As I entered the parking lot, there was a blue mini-van sitting right in the middle of the the main entrance. I pulled up behind the van and waited a moment to see if the driver would move, but she didn’t. After about a minute, I decided to simply go around the stopped van. I tried to pass her on the left- at that point the driver decided to start moving. So, I waited for her to proceed forward in order to fall in behind her. Once again she stopped. So, again I waited patiently for a few seconds, then I tried to pass her once more. This time she sat still and allowed me to go around. As I went around her, she gave me the meanest, nastiest look you could ever possibly imagine, and then she began cursing at me…loudly. I thought to myself, “Why are you mad at me? What on earth did I do wrong? I was trying to be patient and let you go, but you couldn’t make up your mind! I’ve done nothing but try to be courteous to you!” In that moment I chose not to respond to her, I just simply drove away. Ashamedly, I don’t always take the high road, but on that particular day, I did.
The more I thought about it, the more it troubled me. She had no right to be angry with me and curse at me because I had done nothing wrong. I drove around the parking lot a few times so that I could process what had just happened. Once I felt peaceful (and had done all of my “Goose-frah-bah” exercises), I decided to park. As I swung into a spot, guess who was getting out of the vehicle next to me? Yep…the angry lady (though I use the term “lady” loosely). In that moment I had to make a decision: Do I get out of my truck, and risk getting into some type of exchange with this lady whereby I blow my cool, or do I drive away and just “let it go”? Again, as much as I wanted to vindicate myself, I chose to drive away and forgo my much needed Vente Pike coffee, which made me even more agitated.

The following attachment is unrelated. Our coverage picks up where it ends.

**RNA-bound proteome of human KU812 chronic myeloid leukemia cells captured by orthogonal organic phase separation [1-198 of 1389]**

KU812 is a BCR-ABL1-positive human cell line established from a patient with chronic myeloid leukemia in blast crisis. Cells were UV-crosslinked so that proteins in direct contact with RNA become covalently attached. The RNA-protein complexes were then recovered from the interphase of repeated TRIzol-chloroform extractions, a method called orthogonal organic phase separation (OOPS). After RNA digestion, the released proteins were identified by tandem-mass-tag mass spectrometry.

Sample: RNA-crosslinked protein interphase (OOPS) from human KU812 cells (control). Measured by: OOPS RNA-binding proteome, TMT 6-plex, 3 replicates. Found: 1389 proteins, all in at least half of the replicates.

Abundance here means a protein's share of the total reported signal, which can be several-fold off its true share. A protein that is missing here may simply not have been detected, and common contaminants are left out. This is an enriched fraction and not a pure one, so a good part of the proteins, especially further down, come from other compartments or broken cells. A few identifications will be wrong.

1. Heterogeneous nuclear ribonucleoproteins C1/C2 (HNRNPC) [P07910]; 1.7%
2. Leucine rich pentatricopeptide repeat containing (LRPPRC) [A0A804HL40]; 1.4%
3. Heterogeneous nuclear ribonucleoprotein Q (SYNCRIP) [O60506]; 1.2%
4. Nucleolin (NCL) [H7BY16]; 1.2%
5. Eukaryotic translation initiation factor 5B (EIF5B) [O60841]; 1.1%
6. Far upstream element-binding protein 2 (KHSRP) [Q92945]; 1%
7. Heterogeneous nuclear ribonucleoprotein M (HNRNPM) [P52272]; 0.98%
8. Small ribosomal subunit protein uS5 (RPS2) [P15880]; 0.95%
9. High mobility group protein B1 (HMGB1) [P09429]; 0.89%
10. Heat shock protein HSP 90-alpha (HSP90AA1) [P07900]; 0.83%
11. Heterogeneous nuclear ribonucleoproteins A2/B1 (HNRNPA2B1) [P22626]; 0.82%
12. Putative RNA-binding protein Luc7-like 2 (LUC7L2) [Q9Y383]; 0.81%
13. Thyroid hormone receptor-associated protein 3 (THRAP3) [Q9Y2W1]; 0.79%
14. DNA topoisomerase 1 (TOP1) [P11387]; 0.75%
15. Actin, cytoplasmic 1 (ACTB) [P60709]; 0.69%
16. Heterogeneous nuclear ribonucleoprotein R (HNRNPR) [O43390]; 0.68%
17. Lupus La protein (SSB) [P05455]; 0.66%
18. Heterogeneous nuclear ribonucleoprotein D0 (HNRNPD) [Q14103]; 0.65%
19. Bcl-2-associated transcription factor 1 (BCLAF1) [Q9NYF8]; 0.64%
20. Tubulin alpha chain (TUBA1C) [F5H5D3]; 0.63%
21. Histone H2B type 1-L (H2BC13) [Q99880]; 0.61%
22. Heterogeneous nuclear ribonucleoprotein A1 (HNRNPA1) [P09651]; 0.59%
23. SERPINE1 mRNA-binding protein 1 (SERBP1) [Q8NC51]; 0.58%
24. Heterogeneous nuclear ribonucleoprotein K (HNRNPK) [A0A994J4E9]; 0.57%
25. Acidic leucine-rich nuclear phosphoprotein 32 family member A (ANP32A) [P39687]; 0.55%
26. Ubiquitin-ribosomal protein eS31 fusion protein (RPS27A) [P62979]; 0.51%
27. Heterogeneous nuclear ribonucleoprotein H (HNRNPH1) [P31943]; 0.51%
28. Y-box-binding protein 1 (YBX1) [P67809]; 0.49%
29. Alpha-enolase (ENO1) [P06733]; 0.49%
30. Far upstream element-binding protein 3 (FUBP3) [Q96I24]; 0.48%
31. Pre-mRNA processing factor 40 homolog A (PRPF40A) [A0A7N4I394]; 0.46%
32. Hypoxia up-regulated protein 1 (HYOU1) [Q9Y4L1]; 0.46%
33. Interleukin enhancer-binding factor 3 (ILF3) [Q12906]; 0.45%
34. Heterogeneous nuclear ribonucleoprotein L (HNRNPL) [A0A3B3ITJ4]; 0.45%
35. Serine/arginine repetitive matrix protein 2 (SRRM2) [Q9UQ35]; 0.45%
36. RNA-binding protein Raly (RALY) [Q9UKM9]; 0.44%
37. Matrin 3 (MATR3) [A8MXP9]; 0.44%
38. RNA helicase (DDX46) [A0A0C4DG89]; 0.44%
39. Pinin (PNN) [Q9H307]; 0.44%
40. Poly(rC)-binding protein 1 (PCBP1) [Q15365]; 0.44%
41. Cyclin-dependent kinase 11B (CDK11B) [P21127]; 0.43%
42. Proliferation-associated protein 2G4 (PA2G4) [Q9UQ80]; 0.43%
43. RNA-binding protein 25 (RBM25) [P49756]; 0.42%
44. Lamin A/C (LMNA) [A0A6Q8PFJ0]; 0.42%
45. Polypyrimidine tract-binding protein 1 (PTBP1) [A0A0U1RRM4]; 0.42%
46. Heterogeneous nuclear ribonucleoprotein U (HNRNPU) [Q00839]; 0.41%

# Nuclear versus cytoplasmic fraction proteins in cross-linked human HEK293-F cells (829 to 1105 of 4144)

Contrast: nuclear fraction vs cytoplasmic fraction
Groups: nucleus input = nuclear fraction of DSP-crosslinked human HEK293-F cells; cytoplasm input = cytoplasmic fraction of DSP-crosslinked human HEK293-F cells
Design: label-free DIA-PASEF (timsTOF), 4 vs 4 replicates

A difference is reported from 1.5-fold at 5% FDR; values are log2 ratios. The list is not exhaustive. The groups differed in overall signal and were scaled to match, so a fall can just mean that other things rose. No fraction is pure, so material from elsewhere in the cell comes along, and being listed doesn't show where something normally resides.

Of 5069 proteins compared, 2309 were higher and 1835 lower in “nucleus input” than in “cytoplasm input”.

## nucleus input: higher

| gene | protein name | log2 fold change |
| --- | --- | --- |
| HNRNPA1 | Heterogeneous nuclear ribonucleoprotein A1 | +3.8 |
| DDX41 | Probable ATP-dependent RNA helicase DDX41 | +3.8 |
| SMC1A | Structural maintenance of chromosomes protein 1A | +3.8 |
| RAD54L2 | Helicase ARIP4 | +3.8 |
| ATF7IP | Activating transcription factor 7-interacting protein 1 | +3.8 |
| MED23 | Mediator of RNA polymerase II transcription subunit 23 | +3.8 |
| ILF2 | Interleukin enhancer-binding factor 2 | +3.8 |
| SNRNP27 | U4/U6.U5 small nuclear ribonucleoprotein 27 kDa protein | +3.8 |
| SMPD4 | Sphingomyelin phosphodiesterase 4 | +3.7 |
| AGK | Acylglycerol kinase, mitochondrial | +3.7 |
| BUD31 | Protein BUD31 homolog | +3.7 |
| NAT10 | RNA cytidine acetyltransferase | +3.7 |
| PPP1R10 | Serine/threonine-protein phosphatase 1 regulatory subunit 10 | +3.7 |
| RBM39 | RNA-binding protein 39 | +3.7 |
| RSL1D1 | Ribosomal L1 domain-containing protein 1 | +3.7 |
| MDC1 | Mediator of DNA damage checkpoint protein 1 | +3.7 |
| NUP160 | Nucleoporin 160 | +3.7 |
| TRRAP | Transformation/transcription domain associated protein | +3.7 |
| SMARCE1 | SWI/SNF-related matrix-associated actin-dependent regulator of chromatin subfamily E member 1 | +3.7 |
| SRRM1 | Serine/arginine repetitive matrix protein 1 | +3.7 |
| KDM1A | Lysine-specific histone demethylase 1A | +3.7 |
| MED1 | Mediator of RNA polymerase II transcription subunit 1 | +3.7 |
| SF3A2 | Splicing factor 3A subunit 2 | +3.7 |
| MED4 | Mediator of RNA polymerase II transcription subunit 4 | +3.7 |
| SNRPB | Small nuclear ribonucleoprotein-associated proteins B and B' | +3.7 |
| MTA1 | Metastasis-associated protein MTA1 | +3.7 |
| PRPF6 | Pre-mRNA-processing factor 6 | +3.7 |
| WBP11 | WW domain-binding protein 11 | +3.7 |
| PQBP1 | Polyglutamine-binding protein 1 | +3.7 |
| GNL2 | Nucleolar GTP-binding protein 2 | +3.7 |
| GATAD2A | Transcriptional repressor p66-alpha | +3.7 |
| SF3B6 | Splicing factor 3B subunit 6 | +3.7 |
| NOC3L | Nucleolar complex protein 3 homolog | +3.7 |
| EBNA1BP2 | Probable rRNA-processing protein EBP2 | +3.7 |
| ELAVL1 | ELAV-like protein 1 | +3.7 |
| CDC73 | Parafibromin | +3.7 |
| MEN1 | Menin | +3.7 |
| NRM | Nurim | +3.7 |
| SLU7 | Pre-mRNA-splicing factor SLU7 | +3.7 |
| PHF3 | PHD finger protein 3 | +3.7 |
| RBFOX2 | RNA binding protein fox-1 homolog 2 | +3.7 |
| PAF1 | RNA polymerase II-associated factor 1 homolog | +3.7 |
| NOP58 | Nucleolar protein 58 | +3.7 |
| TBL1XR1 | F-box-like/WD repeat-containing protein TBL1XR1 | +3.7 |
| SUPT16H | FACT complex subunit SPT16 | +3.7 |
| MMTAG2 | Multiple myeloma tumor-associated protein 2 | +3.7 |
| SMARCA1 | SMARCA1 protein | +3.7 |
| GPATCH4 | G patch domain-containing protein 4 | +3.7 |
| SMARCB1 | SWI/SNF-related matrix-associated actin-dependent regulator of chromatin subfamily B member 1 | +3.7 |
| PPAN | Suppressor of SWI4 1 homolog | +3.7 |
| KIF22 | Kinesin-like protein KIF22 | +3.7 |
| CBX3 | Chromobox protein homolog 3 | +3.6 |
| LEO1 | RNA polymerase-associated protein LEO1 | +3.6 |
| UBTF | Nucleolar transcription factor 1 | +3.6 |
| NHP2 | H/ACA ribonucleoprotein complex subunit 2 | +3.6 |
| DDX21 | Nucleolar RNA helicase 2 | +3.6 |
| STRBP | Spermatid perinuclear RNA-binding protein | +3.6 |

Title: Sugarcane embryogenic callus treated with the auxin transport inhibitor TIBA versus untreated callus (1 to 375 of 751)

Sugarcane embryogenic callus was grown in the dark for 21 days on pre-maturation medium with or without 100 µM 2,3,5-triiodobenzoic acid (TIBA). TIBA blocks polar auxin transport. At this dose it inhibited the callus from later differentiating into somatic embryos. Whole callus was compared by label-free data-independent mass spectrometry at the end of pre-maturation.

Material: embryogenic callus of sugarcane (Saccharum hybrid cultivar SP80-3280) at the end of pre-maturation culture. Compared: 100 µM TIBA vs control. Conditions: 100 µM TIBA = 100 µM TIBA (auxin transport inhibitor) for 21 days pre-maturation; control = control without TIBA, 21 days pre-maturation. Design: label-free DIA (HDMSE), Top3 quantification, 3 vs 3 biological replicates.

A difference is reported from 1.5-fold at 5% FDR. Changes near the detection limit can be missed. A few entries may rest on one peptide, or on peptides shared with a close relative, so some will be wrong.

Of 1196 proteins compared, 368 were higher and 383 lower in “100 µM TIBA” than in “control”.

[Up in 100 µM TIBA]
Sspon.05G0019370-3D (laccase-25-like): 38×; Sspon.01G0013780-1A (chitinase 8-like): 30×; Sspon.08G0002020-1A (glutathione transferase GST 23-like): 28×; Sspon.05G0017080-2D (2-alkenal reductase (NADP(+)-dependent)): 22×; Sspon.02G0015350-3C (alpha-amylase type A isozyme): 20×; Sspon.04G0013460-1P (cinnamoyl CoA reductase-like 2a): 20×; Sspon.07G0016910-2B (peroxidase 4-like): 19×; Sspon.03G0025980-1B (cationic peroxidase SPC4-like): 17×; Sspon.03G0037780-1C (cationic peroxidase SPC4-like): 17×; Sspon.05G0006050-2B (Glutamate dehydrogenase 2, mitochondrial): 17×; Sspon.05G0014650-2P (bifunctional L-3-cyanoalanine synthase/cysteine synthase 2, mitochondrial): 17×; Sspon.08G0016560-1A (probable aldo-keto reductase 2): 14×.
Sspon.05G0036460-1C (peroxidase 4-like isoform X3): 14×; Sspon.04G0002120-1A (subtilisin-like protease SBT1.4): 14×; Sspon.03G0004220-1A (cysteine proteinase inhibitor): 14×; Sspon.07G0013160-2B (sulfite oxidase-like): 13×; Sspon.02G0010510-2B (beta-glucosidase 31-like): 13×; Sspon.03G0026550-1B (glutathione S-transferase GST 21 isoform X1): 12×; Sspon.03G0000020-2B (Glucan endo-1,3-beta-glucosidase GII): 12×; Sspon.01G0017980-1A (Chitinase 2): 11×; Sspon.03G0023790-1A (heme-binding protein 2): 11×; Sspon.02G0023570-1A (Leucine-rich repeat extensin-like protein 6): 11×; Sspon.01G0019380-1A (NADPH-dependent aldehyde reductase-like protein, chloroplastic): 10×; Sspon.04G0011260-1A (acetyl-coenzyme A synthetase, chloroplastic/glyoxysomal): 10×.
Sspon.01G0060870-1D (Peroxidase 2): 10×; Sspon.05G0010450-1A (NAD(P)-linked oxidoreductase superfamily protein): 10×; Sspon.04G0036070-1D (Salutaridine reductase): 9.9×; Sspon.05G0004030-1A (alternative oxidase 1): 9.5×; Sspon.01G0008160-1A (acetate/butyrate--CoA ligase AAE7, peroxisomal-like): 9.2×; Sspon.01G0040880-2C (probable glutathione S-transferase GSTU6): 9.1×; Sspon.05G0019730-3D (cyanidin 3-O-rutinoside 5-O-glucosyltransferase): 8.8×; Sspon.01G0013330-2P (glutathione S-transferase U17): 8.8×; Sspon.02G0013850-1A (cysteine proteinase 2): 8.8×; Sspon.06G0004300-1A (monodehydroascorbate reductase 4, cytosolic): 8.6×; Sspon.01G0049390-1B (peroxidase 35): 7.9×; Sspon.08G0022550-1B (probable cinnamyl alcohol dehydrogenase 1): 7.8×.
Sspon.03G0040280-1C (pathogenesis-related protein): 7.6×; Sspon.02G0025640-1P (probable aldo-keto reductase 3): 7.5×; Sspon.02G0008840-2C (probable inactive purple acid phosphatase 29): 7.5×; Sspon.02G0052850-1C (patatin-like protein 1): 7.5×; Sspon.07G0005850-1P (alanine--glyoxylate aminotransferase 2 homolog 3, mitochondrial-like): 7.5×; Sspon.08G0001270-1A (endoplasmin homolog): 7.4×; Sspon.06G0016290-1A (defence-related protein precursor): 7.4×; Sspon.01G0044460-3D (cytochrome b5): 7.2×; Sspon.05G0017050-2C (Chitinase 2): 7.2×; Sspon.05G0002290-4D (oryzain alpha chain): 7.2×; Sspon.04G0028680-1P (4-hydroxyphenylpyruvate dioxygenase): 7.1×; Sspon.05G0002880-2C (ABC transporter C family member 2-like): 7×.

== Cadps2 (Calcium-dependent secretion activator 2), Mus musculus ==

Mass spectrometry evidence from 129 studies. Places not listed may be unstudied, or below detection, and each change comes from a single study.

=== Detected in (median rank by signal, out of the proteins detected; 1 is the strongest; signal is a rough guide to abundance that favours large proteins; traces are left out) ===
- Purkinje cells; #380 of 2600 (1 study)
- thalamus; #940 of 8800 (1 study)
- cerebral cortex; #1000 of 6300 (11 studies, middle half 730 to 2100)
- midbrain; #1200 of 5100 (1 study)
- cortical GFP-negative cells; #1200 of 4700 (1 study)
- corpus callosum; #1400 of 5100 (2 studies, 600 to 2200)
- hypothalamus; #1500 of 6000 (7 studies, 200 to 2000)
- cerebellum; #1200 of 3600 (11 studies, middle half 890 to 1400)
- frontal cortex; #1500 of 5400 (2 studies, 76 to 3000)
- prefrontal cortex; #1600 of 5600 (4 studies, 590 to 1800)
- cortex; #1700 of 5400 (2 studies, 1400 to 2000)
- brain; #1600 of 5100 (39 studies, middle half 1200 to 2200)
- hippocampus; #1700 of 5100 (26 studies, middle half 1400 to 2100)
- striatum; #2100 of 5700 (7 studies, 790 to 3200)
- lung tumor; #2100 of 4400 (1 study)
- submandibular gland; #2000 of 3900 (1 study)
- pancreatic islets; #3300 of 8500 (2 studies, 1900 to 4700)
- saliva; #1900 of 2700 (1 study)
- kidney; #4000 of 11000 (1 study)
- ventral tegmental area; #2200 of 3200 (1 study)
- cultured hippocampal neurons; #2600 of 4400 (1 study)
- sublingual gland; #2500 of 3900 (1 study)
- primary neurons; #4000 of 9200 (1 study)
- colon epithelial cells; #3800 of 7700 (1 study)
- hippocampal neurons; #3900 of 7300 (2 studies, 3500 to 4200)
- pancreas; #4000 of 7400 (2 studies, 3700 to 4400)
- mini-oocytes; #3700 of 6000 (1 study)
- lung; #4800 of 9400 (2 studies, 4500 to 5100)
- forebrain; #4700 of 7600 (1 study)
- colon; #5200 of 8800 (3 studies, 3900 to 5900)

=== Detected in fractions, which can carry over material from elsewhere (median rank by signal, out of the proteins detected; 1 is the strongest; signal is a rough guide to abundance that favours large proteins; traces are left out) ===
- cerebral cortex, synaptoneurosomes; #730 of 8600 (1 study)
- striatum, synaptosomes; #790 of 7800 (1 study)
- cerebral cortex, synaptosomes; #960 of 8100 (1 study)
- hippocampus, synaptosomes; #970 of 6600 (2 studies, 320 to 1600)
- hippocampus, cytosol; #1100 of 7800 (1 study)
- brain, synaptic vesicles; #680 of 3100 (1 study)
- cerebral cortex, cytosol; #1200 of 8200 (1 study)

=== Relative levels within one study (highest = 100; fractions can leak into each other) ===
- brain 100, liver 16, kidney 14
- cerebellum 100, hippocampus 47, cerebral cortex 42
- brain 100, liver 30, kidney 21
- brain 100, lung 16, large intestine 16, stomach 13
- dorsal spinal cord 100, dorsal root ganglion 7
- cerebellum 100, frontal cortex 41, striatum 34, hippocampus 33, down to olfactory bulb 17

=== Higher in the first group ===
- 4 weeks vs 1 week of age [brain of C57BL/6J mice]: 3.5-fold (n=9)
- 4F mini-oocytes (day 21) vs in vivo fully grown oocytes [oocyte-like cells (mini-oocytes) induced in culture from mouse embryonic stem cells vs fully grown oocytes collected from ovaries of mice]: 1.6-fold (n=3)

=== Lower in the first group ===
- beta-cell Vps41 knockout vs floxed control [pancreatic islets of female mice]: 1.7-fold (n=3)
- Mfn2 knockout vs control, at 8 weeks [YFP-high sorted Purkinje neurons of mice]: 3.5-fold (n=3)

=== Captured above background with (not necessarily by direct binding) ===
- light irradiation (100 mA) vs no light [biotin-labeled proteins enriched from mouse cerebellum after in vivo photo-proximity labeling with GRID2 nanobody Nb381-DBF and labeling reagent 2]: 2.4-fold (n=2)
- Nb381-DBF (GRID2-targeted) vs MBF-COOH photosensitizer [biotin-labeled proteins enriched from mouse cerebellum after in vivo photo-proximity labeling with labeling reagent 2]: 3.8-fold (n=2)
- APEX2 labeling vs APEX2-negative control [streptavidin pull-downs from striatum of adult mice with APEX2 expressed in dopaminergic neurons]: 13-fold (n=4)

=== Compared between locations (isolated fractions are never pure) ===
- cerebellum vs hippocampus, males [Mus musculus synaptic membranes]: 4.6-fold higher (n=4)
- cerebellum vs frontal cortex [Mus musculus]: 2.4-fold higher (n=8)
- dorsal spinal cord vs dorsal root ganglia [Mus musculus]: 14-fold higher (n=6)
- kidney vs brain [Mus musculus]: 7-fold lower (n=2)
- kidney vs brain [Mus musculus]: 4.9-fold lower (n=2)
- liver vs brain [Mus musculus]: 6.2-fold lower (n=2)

It took everything in me to let it go. I wanted so badly to be right and to prove my point. But honestly, that wouldn’t have changed a thing with me or the angry lady, because being right is not always worth the fight. One of my heroes, Andy Stanley, says, “Sometimes it’s more important to build a relational bridge than to be right.” And he’s right, because at the end of the day human relationships are more important than almost anything else. God made us for relationships and what matters most is how we treat one another. “Your love for one another will prove that you are my disciples.” -John 13:35.
So, as you’re finishing up your last bit of Christmas shopping and are surrounded by those who are frantically trying to finish up their shopping, too, remember to simply be patient and show kindness to others around you. Because after all, you may be the only Jesus they see.